• Two Skinny Poems by Tyrean Martinson

    Shift After eight attempts, the poem begins toShiftWeight.WordsConsideredShiftPlaces,Refract,Distort.ShiftTo the poem begins after eight attempts.   Apertures of Thought Refraction bends light and thought asitpassesthroughanglesitrevealscolorspectrumitbends refraction and light as thought. * * * * * * * * Learn more about the “skinny poetry” form in The Skinny Poetry Journal* * * * * * * * Tyrean Martinson is a word hunter. She forages for words both sweet and tart in the South Sound, usually in the outskirts of Gig Harbor. Normally, she writes in the weird worlds of fantasy and science fiction, but she likes trying new poetry forms for fun and frustration. An old-school blogger, she can be…

  • CC Reads: October Thrills

    SO. WHAT ARE YOU READING? Reccs from the CC Community & Staff Here’s what some of our board, our featured writers and readers, and generally wonderful humans in attendance at the 8th annual Creative Colloquy Crawl had to offer for Good Spooky October Reads. Enjoy! PSSST: Here’s your reminder to find or order these books at your favorite independent bookstore whenever possible. Something is Killing the Children by James Tynion IV and Werther Dell’Edera ~From Cameron, CC author & self-proclaimed Public Library Nerd. “Awesome, scary graphic novel with a kickass protagonist.” My Best Friends’ Exorcism and The Southern Book Club’s Guide to Slaying Vampires by Grady Hendrix~From Beth, Halloween-hearted CC editor.…

  • In the Bellows by Mariesa Bus

    Foggy-breathed and hand in hand with you, I am aware that as we watch over our sleepy city like a set of mossy gargoyles the trains below are not bustling, but laboring in the slow and judicious way of sheep through the slaughter chute, old women in museums, the trauma in our bloodlines. You are silent and near me, a hermit returned from the mountain whose thoughts I savor like honey at the bottom of a tea cup. Your deep voice is a beginning: the pinball sprung and rolling, and it is an end: drunken ghosts in an old saloon, shot down, reliving their quarrels unceasingly. In the middle, we…

  • Pauly Peacock (excerpt) by Alice Kinerk

    This is the story of an orphaned peacock in Washington State. He did not know about his parents and their tragic encounter with a coyote, their dreams for him, the traditional peafowl lullabies, the bedtime stories of great peacock adventurers. And he did not know anything about the world outside the little hobby farm where he lived. But still, Pauly had a lightness in his bones, a happiness in his heart. Although he couldn’t have put a feather on how he knew, Pauly knew that he was destined for great things. Chapter 1: Something Other Birds Can’t Do Pauly Peacock was born on a hobby farm on the dim and…

  • The Rat House by Mian Bond Carvin

    Gypsy moths crept through my window as I dreamed. The only draw being the pixie night light at the foot of my bed, given to me by some woman I no longer know. I recall chubby arms lifting me up and holding me with tenderness. There was a sweet, powdery smell to her soft, crêpe-like skin. She may have been a babysitter or, perhaps, someone more to my young life. There were others like her, back when mom worked at the A&P, ringing up and bagging groceries for the local mill families. I hated when she left me. I would often run down the road after her, the Ford Falcon…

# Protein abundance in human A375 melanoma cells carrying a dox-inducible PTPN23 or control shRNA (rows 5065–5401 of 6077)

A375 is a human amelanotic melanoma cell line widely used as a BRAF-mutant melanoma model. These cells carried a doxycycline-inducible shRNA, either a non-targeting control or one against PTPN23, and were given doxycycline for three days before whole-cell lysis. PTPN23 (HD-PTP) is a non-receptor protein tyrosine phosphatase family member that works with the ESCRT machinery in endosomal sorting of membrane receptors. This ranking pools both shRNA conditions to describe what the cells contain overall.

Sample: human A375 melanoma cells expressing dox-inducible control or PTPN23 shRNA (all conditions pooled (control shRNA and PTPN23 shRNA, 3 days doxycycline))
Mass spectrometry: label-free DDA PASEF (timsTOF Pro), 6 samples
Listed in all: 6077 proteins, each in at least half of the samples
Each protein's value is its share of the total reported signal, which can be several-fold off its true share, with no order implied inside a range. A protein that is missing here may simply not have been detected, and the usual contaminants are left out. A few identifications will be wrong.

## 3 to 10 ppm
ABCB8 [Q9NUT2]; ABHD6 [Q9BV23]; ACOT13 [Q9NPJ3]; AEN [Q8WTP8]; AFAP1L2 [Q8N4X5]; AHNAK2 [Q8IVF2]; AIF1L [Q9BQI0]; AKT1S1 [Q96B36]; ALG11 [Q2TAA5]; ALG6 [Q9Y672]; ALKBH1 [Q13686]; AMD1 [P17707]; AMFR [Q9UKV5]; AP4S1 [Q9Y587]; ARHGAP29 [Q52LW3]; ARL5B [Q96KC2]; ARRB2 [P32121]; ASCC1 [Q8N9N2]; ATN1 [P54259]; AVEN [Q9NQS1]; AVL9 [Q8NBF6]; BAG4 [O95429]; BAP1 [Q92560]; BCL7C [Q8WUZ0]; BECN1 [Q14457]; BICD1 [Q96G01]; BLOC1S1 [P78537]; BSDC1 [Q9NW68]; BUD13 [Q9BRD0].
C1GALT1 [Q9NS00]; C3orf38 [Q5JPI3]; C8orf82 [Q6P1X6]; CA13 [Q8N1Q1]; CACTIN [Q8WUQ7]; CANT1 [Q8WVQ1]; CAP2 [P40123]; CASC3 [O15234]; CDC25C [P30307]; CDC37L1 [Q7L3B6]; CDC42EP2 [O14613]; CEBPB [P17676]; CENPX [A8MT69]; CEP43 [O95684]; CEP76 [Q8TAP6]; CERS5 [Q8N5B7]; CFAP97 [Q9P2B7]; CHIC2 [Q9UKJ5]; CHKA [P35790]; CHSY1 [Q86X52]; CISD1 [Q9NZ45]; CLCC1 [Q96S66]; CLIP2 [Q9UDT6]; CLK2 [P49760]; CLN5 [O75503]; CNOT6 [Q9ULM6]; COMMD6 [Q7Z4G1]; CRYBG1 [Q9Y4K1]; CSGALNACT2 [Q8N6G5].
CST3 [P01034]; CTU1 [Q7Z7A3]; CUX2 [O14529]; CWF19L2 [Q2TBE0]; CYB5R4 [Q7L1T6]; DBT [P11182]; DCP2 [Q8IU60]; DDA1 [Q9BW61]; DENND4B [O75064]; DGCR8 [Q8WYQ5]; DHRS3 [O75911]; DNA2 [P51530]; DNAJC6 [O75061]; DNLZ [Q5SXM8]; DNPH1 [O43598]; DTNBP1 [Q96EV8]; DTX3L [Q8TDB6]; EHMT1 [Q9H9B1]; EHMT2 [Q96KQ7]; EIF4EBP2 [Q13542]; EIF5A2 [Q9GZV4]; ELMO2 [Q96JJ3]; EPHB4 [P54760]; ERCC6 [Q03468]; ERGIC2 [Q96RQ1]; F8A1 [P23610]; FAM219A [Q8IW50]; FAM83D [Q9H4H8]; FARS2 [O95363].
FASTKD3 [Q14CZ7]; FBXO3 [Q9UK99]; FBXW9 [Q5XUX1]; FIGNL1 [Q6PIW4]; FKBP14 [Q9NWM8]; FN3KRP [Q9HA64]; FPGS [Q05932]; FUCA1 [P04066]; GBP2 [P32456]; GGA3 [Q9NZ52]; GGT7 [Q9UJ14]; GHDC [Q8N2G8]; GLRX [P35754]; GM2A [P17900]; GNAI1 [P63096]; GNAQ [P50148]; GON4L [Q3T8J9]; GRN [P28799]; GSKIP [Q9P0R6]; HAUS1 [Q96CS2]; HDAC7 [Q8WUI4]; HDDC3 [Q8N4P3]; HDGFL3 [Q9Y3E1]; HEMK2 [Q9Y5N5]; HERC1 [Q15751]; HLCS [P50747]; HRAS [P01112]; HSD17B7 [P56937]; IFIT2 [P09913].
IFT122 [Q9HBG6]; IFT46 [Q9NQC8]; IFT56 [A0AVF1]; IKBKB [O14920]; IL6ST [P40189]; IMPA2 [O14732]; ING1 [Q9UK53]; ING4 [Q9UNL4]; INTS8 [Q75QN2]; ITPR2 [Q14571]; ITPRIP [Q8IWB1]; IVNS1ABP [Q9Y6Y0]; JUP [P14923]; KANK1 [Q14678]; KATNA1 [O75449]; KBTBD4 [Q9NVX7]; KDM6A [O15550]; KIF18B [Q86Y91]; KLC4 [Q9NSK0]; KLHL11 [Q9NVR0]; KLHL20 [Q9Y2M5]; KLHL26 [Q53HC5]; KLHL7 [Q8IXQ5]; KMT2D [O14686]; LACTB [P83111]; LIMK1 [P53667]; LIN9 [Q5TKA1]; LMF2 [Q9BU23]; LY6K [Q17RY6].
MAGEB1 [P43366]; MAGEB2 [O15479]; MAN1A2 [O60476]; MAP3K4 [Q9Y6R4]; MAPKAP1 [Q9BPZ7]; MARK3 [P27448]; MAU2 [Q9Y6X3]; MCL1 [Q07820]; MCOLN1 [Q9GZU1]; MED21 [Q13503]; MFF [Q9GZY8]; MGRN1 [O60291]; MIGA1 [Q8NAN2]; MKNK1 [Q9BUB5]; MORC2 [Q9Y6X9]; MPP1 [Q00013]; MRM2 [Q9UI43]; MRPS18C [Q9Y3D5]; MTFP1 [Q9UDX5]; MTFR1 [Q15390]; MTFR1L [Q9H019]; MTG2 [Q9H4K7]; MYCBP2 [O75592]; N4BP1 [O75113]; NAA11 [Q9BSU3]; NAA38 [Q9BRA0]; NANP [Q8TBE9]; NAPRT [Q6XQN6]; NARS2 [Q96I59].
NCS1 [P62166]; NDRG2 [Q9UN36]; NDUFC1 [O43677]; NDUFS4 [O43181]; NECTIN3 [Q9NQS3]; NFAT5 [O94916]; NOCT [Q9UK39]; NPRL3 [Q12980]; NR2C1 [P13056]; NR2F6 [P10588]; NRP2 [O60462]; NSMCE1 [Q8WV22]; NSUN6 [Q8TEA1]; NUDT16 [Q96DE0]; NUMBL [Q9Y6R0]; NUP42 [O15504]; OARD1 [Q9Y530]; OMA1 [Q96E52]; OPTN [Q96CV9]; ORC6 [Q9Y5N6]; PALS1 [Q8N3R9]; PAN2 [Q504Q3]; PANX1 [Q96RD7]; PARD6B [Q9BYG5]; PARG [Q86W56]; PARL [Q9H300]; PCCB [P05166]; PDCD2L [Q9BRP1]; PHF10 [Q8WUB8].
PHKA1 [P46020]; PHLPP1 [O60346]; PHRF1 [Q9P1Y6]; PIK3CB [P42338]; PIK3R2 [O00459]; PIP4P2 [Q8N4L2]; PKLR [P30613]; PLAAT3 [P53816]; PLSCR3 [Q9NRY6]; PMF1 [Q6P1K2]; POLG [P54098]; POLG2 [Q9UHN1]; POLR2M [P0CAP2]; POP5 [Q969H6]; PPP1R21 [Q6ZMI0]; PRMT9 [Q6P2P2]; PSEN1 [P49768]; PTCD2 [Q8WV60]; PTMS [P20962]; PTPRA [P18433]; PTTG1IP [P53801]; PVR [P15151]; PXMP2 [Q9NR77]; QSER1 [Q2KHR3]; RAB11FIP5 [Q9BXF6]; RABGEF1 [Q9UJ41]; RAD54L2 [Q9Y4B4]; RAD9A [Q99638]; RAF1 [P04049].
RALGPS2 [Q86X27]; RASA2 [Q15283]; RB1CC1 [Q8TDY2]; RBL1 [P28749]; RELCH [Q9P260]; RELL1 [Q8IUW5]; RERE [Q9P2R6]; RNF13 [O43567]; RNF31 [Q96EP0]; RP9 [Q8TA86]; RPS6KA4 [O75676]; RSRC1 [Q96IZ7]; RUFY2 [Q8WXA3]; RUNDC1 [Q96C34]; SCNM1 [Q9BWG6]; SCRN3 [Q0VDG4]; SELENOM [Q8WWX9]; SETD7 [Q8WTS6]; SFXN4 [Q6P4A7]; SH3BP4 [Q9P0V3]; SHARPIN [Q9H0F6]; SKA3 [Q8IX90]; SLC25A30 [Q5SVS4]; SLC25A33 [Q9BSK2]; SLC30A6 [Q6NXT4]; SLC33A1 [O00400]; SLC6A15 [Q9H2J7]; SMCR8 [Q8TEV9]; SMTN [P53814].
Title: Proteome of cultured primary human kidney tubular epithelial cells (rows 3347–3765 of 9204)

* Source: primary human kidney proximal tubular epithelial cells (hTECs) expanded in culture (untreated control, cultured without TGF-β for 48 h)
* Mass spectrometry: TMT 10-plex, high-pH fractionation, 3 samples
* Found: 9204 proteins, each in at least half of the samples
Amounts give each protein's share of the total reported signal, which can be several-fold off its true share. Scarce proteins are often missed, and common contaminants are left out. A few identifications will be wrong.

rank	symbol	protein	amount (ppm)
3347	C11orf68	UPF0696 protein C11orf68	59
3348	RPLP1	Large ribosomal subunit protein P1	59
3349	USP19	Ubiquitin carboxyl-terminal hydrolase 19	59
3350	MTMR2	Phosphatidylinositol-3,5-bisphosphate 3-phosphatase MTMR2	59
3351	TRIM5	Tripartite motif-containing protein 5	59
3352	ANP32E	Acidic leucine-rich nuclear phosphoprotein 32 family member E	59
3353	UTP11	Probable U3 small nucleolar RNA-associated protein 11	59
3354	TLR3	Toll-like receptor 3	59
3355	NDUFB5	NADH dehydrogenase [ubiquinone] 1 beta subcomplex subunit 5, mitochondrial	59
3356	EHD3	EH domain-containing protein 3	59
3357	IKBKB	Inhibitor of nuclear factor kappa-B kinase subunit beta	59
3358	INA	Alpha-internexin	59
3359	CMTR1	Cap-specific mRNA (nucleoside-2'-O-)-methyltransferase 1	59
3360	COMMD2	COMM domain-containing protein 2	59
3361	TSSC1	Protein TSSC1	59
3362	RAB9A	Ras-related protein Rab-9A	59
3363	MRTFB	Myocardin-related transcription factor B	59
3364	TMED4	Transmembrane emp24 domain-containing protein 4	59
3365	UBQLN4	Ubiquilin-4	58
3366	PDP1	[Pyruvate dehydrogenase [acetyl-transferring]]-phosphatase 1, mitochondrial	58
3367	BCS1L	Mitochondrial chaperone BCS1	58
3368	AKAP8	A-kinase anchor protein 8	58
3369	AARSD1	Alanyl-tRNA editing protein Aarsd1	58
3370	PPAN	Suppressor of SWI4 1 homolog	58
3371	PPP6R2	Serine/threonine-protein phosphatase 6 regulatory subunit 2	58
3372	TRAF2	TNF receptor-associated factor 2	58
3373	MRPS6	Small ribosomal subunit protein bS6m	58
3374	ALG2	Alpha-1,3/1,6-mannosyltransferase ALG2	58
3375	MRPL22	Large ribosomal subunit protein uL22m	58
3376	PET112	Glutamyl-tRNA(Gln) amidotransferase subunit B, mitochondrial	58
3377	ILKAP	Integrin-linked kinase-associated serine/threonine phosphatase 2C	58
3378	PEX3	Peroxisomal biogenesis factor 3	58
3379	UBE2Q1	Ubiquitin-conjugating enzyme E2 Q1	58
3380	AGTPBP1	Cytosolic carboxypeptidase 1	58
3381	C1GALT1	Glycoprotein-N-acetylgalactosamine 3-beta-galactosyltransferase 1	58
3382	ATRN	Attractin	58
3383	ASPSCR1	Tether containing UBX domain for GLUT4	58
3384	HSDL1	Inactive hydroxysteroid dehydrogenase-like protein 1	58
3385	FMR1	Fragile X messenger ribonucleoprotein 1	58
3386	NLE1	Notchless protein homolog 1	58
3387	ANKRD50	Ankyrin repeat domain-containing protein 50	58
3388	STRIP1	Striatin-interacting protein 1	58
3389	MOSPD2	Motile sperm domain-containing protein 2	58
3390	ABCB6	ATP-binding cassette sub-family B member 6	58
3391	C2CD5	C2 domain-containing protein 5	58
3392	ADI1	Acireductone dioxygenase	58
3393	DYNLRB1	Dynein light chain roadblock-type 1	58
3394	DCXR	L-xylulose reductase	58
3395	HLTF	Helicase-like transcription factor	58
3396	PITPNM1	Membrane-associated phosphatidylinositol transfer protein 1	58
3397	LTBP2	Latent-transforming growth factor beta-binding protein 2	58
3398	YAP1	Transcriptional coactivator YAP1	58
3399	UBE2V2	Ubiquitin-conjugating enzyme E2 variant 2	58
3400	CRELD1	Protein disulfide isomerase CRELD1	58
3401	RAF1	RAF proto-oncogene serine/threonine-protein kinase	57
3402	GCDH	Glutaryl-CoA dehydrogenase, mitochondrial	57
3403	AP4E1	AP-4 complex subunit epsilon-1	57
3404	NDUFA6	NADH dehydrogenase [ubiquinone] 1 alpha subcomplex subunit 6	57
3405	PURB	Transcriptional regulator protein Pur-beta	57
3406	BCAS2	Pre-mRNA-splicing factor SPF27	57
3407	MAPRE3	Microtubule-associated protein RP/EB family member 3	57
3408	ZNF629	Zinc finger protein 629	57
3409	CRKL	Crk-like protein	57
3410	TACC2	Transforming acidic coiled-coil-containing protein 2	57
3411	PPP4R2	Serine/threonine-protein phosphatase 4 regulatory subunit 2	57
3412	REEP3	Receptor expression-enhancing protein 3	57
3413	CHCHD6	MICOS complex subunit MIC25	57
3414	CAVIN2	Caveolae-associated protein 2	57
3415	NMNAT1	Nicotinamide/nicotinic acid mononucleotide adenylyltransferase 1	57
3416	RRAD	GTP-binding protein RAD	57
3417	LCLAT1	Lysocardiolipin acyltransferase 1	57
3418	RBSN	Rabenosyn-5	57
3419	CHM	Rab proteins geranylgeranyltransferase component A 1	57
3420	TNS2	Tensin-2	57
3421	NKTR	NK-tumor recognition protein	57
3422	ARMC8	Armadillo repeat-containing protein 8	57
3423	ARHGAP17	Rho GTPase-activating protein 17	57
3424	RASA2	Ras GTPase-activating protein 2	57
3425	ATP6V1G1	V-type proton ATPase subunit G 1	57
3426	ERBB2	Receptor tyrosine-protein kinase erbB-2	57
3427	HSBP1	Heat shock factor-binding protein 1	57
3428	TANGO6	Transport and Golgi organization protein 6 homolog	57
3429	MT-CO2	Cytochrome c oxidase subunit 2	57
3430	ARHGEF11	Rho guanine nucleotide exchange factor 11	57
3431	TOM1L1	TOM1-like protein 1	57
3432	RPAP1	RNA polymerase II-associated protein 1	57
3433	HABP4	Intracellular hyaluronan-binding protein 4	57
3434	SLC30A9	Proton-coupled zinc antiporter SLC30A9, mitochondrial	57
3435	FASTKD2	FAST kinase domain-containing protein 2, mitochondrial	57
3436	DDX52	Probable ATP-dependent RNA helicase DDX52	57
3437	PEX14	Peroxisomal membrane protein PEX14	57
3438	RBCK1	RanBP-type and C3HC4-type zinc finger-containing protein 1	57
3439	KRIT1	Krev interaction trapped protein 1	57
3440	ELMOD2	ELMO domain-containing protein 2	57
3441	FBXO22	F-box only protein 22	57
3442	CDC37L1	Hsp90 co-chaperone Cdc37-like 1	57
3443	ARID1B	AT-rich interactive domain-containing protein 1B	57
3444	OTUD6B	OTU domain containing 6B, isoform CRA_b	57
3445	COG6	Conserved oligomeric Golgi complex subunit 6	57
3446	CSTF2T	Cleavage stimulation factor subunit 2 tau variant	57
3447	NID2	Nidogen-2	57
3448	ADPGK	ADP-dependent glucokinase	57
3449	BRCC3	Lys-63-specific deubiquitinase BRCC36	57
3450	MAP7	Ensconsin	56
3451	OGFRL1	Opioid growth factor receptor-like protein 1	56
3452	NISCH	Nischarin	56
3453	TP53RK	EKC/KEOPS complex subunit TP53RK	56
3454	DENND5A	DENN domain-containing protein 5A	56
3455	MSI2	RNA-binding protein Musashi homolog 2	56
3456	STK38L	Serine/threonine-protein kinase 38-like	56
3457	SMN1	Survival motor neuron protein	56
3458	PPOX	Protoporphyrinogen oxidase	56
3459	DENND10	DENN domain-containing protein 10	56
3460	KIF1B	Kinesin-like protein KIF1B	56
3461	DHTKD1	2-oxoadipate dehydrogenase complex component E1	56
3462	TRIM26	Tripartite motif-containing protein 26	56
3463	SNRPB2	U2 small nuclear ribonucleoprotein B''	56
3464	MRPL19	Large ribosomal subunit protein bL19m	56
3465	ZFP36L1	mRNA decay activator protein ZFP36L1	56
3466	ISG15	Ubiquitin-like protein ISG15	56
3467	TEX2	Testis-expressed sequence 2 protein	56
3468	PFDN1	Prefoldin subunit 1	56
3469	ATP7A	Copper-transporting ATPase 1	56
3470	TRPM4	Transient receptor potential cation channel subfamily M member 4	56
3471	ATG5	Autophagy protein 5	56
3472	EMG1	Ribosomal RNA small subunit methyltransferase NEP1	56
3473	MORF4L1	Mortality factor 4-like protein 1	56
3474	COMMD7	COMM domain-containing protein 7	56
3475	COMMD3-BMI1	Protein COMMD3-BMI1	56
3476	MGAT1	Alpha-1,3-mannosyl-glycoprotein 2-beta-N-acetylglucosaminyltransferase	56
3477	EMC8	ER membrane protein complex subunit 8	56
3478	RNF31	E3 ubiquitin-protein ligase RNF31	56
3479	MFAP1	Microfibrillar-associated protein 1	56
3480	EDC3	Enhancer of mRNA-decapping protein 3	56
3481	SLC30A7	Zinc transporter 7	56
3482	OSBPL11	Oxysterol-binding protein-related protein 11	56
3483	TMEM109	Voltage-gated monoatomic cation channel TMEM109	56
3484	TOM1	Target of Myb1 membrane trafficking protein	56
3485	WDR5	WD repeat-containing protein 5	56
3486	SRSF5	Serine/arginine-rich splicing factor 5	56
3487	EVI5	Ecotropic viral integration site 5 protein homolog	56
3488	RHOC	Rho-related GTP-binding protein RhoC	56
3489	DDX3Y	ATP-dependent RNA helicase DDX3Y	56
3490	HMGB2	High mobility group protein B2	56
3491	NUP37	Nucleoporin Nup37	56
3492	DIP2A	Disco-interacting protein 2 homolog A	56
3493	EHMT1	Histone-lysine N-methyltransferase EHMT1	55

• The Banquet of the Holy Spirit by Seattle Poet (anonymous)

    The stars have sputtered into dust –Frail points of light,In droves devouredBy a swirling mass of black.Orion’s arrows flit no more,And the darkness strips the bear of his hide –The hand of God has swept the skies of all their light,And by his hand, the Sun and constellations die. Yet the blood moon shines in all its garish red –Though no sun remains to be eclipsed.The night has disemboweled the light of day,And its ravenous visage be drenched crimsonIn the viscera of its slaughter –Gaze you now upon the gore-stained face of God,Peering down with a penetrating stare,Upon frozen earth and flaming seas,From a blackened, stellar veilOf damned, digested souls.…

  • Polar Route by Kael Moffat

      Beneath silvered scraps of cloud, the sprinkled towns of north Quebec and Newfoundland huddle like embers of a banked fire whose clicks and pops are swallowed by distance and the whine of brawny engines.   I press my fingers against the inner pane and feel the ghost of sub-zero air just inches away and wonder about prayers rising into the night, evaporating from shards of glass and eviction notices or springing like flowers from permafrost. I close my eyes as if I could hear them all.     Vladimír, who sits to my right, told me as we cruised above the Arctic that he speaks Czech, Hungarian, English, German,…

  • Leda and The Swan Hat by Kat Ogden

    “Oh, bother.” A sharp, cold wind knocked into Leda as she stepped outside the library. Her mood, which had been quite reasonable, shriveled to two cranky lines between her brows. The promising spring day had disintegrated into a leftover piece of February. Wind gusted up and down Sixth Avenue, blowing garbage down the street like tumbleweed. “Ouch,” Jane yelped. She’d come out right behind Leda, and the door hit her. “Why’d you stop like that?” “Look at this,” Leda gestured dramatically, waving her hand. “What a mess. I’ll have to go home and change.” Jane stared dutifully in the direction of Leda’s flapping hand. “I don’t see anything but a…

  • New Family by Paul Barach

    Charlie’s parents couldn’t see DeeDee and neither could Charlie, but he was Charlie’s best friend because DeeDee loved to play.

  • “Any of 100 Days, 2014” by James Stuart

    Every morning has become the same. You oversleep by thirty-six minutes. It is a lazy habit – one that has been reinforced by oddly-timed snooze cycles and a general lack of consequences. With each trill of your phone, nine more minutes slip away.